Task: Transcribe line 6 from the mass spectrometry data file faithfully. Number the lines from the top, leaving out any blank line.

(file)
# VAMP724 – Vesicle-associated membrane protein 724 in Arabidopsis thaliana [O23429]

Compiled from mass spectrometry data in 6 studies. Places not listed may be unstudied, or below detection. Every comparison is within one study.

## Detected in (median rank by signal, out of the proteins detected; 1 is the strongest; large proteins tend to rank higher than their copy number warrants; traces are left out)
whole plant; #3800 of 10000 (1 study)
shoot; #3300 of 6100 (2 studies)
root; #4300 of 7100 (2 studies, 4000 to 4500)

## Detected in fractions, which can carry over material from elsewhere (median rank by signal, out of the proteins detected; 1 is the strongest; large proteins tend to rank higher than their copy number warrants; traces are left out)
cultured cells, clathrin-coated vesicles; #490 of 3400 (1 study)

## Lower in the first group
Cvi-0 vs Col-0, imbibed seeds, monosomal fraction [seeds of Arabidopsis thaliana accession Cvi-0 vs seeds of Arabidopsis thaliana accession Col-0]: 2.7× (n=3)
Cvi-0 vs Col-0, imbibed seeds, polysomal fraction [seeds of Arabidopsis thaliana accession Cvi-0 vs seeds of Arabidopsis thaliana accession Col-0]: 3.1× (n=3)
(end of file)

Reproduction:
root; #4300 of 7100 (2 studies, 4000 to 4500)